Voters in America will decide on 3 November whether Donald Trump remains in the White House for another four years.
The Republican president is being challenged by Democratic Party nominee Joe Biden, who is best known as Barack Obama’s vice-president but has been in US politics since the 1970s.
As election day approaches, polling companies will be trying to gauge the mood of the nation by asking voters which candidate they prefer.
We’ll be keeping track of those polls here and trying to work out what they can and can’t tell us about who will win the election.
National polls are a good guide as to how popular a candidate is across the country as a whole, but they’re not necessarily a good way to predict the result of the election.
In 2016, for example, Hillary Clinton led in the polls and won nearly three million more votes than Donald Trump, but she still lost – that’s because the US uses an electoral college system, so winning the most votes doesn’t always win you the election.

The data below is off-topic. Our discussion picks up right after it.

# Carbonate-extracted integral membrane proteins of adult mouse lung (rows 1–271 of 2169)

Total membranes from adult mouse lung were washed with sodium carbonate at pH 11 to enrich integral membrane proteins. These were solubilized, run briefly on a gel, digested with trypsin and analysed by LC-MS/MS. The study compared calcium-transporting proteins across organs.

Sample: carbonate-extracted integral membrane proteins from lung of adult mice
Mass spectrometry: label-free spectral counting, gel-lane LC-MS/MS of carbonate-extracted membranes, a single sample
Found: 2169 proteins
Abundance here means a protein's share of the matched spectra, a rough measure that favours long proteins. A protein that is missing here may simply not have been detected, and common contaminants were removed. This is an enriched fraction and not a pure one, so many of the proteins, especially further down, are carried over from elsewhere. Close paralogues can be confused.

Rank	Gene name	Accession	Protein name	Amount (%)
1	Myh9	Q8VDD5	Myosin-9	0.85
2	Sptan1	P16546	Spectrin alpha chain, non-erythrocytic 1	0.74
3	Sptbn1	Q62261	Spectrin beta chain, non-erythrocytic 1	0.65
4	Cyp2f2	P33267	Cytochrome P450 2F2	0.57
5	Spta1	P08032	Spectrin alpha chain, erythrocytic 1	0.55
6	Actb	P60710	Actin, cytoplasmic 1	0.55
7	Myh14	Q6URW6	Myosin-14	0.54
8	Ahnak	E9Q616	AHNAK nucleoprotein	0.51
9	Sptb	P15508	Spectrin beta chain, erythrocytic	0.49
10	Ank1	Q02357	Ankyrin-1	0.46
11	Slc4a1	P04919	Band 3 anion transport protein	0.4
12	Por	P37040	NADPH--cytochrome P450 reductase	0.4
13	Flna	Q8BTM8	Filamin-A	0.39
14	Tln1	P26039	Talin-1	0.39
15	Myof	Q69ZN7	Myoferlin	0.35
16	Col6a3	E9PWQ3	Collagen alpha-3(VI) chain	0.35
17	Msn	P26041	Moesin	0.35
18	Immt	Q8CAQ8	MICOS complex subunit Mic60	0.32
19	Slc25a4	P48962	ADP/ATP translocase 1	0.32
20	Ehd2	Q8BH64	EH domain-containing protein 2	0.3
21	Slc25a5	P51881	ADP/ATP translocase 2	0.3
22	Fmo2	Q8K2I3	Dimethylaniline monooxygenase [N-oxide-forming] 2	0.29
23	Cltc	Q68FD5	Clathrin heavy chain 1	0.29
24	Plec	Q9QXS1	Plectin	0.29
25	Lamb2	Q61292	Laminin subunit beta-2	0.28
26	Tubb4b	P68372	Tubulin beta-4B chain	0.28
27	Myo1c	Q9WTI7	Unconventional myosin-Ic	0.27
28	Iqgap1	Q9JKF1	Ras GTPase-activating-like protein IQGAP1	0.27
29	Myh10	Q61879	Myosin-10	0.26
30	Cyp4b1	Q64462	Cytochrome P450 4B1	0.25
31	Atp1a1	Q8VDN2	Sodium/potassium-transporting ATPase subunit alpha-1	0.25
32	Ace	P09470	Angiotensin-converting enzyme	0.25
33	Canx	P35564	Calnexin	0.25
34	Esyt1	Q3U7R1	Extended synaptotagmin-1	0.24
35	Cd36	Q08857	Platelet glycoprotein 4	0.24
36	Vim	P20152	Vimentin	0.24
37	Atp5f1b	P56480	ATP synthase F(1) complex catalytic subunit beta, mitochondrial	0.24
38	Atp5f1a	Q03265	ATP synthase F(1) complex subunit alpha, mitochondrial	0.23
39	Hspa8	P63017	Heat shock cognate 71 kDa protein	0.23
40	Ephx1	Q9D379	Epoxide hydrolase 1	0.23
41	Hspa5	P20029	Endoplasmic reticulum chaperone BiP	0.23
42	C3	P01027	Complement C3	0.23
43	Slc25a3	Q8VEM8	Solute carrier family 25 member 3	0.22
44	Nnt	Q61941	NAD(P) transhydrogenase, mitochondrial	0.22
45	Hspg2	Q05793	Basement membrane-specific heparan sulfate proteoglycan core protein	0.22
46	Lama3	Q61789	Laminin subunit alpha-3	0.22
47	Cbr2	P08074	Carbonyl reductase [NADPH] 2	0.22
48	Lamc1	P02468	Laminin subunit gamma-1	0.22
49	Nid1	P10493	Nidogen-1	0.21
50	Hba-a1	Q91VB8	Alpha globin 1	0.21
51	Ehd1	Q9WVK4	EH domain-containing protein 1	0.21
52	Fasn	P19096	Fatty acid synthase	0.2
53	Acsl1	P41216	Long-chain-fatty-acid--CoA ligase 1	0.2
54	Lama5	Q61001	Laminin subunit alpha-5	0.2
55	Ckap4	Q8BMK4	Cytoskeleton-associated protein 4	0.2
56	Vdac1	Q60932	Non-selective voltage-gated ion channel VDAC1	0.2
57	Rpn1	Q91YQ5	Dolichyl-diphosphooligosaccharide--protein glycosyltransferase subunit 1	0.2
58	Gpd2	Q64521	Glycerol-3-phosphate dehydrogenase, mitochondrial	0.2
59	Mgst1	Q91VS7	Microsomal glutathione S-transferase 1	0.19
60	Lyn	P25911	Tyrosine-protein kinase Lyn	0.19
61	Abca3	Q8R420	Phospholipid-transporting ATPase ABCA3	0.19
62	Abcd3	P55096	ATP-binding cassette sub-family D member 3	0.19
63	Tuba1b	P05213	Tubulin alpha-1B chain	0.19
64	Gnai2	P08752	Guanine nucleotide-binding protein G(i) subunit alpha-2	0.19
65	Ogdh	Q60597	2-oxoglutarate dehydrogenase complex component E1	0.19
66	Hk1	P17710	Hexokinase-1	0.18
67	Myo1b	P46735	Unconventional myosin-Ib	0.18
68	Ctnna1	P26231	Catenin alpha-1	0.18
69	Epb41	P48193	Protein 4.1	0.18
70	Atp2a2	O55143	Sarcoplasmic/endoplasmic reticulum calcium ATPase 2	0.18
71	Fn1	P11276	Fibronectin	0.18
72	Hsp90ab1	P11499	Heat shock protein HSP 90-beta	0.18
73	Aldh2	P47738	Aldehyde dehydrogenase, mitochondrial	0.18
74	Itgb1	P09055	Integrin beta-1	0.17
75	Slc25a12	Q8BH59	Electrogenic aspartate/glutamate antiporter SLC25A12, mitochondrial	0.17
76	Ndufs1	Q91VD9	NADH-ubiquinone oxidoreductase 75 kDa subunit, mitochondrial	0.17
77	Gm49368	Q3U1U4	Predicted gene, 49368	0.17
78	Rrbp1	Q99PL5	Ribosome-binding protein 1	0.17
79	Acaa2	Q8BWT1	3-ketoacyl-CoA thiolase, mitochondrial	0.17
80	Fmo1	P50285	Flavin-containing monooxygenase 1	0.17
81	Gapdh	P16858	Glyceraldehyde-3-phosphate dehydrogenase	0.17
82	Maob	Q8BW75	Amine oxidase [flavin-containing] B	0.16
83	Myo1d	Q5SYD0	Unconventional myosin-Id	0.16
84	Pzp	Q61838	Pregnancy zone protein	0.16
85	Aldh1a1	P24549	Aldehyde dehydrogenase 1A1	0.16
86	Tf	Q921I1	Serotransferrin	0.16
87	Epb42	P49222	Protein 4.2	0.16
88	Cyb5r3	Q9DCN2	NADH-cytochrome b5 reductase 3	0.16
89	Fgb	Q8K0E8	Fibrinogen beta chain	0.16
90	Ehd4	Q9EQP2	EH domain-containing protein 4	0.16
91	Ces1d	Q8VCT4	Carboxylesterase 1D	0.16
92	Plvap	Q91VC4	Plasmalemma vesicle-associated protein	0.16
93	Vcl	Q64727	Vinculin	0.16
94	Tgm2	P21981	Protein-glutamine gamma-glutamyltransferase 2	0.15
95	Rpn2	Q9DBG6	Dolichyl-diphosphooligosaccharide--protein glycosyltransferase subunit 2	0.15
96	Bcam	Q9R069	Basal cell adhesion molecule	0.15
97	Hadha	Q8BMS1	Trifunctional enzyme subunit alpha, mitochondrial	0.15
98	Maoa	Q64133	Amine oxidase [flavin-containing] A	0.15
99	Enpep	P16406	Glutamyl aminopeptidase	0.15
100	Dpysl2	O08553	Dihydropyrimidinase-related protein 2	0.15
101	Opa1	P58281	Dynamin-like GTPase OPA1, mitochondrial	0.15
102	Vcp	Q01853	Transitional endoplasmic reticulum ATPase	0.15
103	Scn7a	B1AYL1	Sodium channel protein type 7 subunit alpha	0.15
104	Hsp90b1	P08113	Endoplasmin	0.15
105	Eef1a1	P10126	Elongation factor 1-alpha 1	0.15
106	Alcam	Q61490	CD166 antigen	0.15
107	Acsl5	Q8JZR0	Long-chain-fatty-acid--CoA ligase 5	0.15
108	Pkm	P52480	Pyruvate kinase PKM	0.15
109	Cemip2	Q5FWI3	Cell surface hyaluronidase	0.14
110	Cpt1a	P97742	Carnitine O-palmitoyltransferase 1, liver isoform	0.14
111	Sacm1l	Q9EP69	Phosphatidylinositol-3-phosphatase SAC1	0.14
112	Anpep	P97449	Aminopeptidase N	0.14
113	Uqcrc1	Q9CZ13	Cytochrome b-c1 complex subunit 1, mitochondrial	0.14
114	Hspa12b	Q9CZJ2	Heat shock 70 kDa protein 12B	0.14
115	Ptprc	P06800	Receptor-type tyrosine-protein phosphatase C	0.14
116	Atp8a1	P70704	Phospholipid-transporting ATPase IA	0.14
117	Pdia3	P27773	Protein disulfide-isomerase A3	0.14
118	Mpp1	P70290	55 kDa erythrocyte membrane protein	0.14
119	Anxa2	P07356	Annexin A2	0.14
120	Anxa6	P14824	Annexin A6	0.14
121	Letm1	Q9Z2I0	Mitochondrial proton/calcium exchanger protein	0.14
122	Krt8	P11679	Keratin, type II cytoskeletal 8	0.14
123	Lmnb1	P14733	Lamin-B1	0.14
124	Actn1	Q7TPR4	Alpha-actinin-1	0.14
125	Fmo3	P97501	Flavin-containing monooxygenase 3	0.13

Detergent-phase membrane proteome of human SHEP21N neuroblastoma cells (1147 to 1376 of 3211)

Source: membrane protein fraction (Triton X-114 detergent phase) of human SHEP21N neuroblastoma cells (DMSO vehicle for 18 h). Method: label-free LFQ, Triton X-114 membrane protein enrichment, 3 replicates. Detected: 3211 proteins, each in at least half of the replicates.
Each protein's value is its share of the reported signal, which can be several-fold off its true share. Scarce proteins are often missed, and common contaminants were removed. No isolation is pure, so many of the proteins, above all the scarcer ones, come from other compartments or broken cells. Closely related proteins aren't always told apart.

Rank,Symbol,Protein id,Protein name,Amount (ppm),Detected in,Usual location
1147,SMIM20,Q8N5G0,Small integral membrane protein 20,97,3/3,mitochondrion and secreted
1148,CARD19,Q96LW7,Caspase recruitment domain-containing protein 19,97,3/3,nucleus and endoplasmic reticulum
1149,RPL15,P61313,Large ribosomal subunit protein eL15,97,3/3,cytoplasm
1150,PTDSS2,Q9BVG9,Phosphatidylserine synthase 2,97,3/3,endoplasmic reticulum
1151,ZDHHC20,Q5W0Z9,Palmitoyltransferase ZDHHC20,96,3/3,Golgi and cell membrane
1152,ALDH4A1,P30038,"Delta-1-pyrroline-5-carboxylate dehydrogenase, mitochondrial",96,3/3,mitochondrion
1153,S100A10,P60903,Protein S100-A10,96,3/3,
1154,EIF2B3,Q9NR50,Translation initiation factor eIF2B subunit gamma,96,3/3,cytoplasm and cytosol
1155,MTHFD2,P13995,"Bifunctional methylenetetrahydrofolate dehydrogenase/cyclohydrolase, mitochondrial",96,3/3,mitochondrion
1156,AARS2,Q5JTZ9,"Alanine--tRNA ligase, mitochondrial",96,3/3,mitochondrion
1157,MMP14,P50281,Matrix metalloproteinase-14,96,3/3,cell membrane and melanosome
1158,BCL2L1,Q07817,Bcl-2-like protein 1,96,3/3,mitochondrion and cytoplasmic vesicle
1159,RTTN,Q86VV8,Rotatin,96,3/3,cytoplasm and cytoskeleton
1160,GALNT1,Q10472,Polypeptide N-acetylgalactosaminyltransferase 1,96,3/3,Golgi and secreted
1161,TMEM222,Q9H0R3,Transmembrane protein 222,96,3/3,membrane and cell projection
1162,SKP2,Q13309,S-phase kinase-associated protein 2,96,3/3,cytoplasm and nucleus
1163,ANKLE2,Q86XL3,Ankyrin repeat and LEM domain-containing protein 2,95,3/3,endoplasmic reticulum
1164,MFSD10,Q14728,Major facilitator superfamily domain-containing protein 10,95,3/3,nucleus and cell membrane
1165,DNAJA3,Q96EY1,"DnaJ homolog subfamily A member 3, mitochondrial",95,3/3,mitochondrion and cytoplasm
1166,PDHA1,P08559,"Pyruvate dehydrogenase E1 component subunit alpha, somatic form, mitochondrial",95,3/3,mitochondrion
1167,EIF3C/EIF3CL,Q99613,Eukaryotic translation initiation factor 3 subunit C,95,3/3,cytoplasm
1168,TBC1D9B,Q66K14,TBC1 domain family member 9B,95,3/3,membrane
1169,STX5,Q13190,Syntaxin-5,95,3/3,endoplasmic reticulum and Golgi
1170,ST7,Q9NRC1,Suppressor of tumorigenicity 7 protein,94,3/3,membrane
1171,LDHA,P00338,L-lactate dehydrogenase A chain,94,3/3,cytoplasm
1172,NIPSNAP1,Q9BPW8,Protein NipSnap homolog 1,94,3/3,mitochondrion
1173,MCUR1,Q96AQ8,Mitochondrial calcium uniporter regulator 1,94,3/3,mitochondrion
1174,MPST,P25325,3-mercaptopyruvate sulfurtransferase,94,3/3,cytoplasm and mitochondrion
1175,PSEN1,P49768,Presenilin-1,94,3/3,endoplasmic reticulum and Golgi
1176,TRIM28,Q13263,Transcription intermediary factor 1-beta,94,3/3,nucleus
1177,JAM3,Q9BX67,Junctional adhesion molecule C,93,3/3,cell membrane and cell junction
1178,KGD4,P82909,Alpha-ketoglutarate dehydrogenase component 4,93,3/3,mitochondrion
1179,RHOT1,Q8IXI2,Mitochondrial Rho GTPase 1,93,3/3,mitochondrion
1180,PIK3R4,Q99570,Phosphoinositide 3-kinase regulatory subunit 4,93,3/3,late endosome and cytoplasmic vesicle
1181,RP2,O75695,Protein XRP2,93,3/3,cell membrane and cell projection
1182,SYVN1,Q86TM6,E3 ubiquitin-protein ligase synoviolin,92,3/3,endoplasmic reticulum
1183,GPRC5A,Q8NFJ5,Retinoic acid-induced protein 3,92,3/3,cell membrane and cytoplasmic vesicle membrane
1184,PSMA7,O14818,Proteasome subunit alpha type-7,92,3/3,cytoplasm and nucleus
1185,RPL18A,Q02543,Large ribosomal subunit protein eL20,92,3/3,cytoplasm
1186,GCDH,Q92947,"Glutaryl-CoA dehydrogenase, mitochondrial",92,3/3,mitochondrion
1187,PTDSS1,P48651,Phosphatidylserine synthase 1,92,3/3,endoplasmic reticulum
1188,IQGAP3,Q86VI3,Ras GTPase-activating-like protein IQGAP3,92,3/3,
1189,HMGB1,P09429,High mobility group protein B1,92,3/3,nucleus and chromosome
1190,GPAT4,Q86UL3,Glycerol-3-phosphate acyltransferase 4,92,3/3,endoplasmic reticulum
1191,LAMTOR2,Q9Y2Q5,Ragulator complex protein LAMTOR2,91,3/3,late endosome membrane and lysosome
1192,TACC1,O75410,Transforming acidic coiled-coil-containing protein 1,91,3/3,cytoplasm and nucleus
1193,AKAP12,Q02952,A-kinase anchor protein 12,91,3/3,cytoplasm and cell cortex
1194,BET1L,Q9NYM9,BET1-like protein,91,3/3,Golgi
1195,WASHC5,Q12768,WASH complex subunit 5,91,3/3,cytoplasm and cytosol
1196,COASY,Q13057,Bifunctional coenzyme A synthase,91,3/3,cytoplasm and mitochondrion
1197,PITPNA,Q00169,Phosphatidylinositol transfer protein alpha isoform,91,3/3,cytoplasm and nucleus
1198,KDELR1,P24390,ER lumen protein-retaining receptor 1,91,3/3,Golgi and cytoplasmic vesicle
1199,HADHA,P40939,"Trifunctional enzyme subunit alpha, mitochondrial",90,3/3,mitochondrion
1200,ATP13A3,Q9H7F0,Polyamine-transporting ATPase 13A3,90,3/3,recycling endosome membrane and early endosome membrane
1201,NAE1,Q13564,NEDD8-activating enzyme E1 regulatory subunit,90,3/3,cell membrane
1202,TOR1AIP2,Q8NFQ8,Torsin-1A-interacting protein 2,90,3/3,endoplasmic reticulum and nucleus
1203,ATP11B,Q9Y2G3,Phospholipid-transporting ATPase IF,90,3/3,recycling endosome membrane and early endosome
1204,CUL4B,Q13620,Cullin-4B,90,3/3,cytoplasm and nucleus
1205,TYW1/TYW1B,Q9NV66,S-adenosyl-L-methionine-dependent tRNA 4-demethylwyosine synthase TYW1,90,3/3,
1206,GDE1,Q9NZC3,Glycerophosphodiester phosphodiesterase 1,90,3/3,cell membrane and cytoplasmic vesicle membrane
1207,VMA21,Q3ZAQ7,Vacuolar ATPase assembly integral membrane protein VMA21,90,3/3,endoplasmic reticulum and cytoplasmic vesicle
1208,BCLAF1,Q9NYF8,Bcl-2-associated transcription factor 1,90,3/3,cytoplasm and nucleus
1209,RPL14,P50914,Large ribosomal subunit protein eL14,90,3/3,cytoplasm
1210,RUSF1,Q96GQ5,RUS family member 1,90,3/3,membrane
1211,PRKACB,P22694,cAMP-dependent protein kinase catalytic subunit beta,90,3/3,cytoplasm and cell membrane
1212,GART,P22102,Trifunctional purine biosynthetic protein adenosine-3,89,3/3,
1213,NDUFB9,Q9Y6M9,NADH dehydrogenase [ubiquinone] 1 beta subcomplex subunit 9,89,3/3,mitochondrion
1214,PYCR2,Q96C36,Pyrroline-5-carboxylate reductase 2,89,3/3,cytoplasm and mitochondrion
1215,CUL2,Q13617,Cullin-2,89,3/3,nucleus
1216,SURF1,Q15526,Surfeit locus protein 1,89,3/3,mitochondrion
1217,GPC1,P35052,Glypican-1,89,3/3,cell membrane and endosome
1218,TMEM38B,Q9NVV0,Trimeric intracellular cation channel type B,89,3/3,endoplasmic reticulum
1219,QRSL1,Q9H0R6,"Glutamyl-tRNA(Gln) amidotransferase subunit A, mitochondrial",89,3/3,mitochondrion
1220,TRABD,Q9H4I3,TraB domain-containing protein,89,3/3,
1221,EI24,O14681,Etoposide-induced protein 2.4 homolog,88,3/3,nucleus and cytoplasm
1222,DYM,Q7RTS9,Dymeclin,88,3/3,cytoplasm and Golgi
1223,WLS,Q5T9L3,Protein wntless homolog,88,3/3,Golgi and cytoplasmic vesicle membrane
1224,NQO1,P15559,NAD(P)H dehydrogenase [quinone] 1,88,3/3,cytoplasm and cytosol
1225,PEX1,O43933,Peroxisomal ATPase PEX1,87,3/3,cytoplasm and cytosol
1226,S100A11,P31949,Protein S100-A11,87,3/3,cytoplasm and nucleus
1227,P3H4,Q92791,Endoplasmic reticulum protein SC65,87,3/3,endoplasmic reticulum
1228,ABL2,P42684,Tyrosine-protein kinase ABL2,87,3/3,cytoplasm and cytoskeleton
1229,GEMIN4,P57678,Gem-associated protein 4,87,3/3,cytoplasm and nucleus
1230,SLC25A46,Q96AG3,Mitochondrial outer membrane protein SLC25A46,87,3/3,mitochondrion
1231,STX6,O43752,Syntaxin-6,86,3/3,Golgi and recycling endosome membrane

With that caveat aside, Joe Biden has been ahead of Donald Trump in most national polls since the start of the year. He has hovered around 50% in recent months and has had a 10-point lead on occasions.
Latest polling averages in battleground states
|Arizona||48.4%||46.2%||Trump by 3.6%|
|Florida||48.0%||48.0%||Trump by 1.2%|
|Georgia||47.2%||47.2%||Trump by 5.2%|
|Iowa||47.7%||46.3%||Trump by 9.5%|
|Michigan||50.4%||41.8%||Trump by 0.2%|
|Minnesota||48.0%||42.0%||Clinton by 1.5%|
|Nevada||48.3%||43.7%||Clinton by 2.4%|
|New Hampshire||53.4%||42.4%||Clinton by 0.4%|
|North Carolina||48.4%||47.7%||Trump by 3.7%|
|Ohio||46.2%||46.8%||Trump by 8.2%|
|Pennsylvania||49.6%||45.8%||Trump by 0.7%|
|Texas||45.4%||48.0%||Trump by 9.1%|
|Virginia||51.7%||40.3%||Clinton by 5.4%|
|Wisconsin||50.3%||43.9%||Trump by 0.8%|